We will have boutique items for sale – and probably need to build up our inventory of microwave bowl holders (aka “koozies”). Ann talked about boutique sales and invited members to sew anything they think might sell well at our booth and thanked Enola for agreeing to manage boutique inventory and sales moving forward.
Please visit the sign-up sheets folder in the members only section to sign up to help at the Maker Faire. Also don’t forget the rescheduled sew day. More people indicated they were available on April 21 than on April 14, so the April 14 charity sew day is cancelled, and instead we will sew for charity and/or boutique at the church on April 21 from 10-2.
Terri-Lynne described her experience attending the 87th annual Uncle Eli’s Quilting Party and learning that her mother had won our raffle quilt. On Monday, she and several guild members drove to Raleigh to deliver the Tree of Life quilt to her mother.
Sheila showed off her work on the center for the next raffle quilt adapted from Norah McMeeking’s Bella Roma design. The quilt will incorporate 9-patch batik blocks members made in January 2017.
Tips for Quilters
For this month’s program, we gathered in a circle to begin a series of programs aimed at increasing our knowledge and skills. For April, Miranda and Vernett led a discussion of threads, needles, and batting choices.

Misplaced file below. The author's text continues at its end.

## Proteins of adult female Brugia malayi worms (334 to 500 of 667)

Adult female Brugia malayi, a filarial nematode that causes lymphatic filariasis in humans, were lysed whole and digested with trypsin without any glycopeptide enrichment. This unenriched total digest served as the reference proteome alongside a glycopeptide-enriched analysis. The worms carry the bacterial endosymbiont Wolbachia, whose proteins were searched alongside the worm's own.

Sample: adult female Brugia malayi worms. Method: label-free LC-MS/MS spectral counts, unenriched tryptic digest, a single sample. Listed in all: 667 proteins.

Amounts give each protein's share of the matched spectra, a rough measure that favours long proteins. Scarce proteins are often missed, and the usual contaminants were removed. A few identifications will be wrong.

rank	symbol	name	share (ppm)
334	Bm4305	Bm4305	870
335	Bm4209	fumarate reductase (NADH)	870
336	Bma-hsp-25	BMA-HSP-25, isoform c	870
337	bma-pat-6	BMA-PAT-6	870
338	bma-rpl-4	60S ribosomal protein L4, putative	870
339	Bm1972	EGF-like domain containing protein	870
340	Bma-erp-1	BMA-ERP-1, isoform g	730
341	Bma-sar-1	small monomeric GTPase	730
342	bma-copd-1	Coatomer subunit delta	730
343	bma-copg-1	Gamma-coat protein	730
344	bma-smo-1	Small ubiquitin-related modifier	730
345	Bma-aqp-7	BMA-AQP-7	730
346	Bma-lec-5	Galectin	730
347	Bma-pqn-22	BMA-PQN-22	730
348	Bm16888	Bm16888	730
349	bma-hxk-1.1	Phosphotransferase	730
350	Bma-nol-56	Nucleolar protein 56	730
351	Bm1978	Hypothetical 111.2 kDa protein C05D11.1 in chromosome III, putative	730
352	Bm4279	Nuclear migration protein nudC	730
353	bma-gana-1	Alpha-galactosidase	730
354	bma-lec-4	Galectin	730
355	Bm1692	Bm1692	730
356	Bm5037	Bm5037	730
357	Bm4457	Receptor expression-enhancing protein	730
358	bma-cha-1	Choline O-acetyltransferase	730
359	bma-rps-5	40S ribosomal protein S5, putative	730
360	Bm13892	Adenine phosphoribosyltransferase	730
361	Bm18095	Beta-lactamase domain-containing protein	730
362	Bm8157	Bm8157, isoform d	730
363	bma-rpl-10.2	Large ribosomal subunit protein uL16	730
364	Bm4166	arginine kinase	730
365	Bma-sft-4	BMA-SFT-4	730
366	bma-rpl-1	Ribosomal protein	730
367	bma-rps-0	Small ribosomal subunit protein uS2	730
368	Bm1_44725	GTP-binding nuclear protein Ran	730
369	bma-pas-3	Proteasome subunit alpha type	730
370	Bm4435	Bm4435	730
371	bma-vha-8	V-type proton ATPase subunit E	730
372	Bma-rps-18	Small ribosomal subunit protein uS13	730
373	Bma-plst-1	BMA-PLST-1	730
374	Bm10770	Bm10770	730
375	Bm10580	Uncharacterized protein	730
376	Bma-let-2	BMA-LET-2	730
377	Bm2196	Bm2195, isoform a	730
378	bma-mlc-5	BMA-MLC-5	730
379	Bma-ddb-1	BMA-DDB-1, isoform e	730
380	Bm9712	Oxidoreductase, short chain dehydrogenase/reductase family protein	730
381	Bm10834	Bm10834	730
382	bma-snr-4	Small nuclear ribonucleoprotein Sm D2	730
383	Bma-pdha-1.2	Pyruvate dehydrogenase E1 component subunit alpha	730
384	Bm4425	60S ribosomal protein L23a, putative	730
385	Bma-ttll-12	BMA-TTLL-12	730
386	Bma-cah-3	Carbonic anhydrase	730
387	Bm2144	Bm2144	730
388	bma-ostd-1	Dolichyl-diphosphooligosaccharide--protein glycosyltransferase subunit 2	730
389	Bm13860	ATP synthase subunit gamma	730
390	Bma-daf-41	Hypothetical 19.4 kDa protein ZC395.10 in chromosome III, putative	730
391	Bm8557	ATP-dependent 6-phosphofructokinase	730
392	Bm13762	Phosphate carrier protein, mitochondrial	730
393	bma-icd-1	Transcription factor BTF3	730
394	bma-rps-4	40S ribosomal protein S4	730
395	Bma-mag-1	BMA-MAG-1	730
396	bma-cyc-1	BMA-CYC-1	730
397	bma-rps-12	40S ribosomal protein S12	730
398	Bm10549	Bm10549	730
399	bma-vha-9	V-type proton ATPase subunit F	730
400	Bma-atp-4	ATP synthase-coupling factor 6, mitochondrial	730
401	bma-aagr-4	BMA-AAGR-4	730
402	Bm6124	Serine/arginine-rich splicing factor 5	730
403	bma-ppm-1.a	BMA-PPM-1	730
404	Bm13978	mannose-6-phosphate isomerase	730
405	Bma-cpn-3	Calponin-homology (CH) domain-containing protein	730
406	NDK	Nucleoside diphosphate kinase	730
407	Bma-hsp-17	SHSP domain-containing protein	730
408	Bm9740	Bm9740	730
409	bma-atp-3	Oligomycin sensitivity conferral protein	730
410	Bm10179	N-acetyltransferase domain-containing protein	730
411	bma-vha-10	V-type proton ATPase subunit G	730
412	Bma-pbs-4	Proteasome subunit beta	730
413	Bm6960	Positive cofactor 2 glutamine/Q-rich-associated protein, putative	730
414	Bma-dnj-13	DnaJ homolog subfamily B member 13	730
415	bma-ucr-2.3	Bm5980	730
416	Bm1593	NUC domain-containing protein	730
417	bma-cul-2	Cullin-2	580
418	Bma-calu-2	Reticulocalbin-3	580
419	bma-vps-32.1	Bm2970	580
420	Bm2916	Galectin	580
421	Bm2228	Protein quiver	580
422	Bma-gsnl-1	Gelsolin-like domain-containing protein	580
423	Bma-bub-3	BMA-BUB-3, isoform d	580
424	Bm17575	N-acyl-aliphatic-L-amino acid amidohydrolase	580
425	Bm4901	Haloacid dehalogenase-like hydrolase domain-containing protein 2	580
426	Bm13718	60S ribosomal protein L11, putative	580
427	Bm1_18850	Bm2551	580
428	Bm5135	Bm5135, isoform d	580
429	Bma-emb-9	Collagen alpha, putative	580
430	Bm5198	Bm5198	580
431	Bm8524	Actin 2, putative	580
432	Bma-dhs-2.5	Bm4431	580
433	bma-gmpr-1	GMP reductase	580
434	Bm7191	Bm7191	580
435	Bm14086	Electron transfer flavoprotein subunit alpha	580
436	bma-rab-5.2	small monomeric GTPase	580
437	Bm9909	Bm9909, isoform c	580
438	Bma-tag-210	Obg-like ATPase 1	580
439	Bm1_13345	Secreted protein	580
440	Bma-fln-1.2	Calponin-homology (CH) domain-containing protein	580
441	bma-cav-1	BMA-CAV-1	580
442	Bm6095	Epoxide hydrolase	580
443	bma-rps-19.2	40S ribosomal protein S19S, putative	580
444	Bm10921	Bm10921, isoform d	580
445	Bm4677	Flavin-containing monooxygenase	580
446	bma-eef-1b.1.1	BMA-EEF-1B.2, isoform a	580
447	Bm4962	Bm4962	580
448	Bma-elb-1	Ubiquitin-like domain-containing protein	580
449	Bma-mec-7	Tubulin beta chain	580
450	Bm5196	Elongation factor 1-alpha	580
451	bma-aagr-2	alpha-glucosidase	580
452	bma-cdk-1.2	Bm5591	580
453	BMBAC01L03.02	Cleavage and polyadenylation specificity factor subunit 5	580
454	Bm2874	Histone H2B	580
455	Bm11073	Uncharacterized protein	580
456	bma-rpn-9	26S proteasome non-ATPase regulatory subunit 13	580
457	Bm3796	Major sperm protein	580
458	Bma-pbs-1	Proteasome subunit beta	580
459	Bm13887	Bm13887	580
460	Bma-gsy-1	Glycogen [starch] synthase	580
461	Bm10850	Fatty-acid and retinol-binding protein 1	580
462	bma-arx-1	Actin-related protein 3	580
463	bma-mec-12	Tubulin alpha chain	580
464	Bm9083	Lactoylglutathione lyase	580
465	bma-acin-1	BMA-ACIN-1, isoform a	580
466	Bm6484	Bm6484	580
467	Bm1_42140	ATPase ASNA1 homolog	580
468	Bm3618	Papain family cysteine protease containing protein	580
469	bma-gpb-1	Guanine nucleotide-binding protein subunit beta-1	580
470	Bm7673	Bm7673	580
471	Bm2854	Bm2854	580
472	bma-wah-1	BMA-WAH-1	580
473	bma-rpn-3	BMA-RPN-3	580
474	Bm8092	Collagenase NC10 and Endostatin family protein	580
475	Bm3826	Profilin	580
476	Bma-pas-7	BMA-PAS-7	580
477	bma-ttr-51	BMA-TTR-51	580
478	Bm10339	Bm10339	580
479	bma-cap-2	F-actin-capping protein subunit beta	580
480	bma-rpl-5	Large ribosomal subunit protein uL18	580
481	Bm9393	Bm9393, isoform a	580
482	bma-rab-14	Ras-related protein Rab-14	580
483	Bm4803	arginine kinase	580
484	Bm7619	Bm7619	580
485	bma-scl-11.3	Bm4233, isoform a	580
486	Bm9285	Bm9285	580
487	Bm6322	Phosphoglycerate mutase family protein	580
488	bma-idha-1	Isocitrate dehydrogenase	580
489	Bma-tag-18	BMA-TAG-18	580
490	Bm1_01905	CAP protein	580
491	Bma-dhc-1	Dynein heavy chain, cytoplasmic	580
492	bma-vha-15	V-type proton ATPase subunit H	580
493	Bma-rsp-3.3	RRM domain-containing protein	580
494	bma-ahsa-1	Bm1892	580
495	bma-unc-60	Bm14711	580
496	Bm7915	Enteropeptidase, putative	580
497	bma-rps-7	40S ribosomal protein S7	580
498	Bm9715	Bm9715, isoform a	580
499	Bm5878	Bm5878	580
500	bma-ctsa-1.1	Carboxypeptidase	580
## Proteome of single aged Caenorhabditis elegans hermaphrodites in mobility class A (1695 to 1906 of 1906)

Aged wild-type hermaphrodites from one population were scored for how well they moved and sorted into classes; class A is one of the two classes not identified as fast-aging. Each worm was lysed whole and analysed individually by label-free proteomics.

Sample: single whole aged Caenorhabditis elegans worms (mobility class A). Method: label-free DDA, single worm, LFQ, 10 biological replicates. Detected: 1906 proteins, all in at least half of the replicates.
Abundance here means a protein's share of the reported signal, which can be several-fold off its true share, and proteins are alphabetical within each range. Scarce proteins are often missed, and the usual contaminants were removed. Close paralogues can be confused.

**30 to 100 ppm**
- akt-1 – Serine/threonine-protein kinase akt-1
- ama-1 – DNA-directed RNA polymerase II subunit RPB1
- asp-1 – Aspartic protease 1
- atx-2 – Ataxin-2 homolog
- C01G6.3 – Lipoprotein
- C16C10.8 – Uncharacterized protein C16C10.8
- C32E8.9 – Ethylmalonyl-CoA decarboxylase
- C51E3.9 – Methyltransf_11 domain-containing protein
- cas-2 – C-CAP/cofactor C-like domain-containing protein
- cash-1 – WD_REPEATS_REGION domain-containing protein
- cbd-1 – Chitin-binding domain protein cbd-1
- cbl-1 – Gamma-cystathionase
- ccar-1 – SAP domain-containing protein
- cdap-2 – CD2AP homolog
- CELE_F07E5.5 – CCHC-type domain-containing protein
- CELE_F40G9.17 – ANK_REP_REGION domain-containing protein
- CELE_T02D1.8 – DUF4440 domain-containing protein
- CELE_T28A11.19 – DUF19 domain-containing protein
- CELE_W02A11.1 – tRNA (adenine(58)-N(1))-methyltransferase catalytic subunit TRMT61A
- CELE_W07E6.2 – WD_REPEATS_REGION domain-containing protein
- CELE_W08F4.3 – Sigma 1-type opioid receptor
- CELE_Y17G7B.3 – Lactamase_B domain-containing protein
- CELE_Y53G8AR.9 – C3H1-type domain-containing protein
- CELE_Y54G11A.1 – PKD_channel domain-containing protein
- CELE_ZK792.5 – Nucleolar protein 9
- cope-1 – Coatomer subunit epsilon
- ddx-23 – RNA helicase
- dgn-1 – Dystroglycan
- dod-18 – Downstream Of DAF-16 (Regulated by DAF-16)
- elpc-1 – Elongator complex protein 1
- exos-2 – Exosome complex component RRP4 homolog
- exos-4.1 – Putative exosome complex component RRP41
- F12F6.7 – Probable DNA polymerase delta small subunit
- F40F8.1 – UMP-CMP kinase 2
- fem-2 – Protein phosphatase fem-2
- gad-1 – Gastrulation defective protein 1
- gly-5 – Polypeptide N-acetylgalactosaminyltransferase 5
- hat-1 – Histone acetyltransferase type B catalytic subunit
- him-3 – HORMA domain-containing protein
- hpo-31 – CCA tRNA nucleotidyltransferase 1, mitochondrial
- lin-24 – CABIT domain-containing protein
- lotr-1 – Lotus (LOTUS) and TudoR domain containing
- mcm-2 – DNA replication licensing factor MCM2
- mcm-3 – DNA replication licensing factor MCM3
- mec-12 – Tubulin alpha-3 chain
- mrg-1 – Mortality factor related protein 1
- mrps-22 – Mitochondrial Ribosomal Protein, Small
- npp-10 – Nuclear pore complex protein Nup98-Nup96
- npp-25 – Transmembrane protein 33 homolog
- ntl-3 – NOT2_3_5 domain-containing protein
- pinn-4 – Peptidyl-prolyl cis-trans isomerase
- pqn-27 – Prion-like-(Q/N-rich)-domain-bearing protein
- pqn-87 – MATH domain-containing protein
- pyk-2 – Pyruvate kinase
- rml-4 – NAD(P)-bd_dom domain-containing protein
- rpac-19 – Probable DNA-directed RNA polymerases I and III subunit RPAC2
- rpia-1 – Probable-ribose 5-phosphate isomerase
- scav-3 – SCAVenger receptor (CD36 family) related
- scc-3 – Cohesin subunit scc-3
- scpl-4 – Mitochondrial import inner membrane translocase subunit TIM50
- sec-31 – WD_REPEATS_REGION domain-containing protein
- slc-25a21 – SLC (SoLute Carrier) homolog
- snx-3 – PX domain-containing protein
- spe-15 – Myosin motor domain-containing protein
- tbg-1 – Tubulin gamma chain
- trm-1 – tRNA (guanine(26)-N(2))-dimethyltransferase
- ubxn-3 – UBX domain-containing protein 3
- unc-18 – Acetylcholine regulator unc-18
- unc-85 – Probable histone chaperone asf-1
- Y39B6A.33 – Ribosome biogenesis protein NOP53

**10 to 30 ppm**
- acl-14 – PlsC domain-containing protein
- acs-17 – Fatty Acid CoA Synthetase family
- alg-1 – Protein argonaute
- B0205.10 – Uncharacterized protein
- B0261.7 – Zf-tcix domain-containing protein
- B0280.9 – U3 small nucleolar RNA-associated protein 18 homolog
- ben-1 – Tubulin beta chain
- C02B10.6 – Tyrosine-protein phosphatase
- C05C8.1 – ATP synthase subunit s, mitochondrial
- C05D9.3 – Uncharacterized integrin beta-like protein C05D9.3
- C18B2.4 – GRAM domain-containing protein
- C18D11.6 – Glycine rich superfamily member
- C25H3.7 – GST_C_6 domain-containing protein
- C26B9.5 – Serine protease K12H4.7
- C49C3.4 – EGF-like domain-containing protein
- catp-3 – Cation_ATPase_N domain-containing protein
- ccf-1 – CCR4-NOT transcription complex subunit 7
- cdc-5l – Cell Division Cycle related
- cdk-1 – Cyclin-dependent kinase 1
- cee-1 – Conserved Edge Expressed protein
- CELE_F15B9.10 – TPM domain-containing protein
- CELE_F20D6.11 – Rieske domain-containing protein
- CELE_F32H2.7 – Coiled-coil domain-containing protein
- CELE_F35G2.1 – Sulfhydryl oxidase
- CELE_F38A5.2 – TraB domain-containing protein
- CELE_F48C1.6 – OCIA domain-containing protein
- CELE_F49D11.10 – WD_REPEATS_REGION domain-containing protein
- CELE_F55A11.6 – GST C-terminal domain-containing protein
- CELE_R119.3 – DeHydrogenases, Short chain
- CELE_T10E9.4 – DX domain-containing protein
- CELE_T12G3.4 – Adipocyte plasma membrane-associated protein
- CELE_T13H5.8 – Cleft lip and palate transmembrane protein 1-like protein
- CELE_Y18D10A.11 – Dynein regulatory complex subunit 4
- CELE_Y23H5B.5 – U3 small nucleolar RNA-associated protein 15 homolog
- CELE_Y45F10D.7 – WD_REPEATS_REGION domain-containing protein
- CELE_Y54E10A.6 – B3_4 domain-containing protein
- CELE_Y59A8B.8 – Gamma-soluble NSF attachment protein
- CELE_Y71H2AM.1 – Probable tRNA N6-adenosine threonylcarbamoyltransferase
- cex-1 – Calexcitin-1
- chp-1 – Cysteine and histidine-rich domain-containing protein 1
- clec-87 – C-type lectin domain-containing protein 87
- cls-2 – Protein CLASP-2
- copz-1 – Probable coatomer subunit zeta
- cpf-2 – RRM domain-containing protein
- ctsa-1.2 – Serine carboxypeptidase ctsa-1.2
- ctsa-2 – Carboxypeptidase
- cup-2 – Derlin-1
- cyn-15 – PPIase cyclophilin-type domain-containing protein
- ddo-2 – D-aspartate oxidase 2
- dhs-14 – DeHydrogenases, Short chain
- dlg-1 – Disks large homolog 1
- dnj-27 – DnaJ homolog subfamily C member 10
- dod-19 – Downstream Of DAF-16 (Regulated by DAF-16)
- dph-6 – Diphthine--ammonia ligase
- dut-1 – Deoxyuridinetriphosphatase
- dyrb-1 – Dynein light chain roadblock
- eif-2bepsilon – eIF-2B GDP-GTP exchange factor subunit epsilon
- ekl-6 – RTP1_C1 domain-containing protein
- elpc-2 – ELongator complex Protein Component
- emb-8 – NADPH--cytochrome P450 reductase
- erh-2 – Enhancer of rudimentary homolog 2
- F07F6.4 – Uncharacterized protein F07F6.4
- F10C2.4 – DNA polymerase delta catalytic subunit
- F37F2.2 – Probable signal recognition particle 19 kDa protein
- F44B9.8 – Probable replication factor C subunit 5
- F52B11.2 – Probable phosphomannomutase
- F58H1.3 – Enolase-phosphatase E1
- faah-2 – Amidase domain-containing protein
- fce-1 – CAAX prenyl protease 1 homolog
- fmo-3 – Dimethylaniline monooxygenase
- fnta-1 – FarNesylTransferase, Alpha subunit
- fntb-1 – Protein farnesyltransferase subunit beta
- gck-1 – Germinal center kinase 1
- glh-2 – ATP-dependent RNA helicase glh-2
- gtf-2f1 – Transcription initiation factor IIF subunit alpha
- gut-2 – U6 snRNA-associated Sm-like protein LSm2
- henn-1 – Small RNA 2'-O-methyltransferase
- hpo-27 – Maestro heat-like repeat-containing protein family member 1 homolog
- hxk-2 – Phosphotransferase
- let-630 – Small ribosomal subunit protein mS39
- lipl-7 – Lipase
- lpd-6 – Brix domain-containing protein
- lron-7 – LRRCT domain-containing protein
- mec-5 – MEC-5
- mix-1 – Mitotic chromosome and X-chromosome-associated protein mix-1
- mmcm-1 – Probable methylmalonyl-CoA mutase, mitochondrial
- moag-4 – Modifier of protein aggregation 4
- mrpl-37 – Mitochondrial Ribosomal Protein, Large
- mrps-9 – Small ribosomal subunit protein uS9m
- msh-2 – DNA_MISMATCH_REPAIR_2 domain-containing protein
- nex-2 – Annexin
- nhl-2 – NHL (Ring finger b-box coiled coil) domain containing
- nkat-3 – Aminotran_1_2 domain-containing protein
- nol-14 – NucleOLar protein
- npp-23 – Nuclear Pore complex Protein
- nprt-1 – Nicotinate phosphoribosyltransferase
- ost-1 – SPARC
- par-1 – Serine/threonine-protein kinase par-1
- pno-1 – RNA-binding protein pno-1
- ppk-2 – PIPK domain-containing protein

If you are able to volunteer your expertise for future meetings, please contact Vernett who will work to set up stations on different topics members can learn about.
Miranda shared her experiences learning about threads suggesting that choices should be made based on use. Miranda has learned a lot from consulting the recommendations of experts like Harriet Hargrave, Alex Anderson, and Nancy Zieman and participating in Quilter’s Academy courses.
- Thread labeled for quilting is not necessarily for all aspects of quilting from piecing to actual quilting.
- It is good to use thinner thread for piecing, and the higher the number on the thread weight, the thinner the thread. Ply, or the number of wrapped strands is also a factor, and higher weights (thinner thread) require more ply/strands.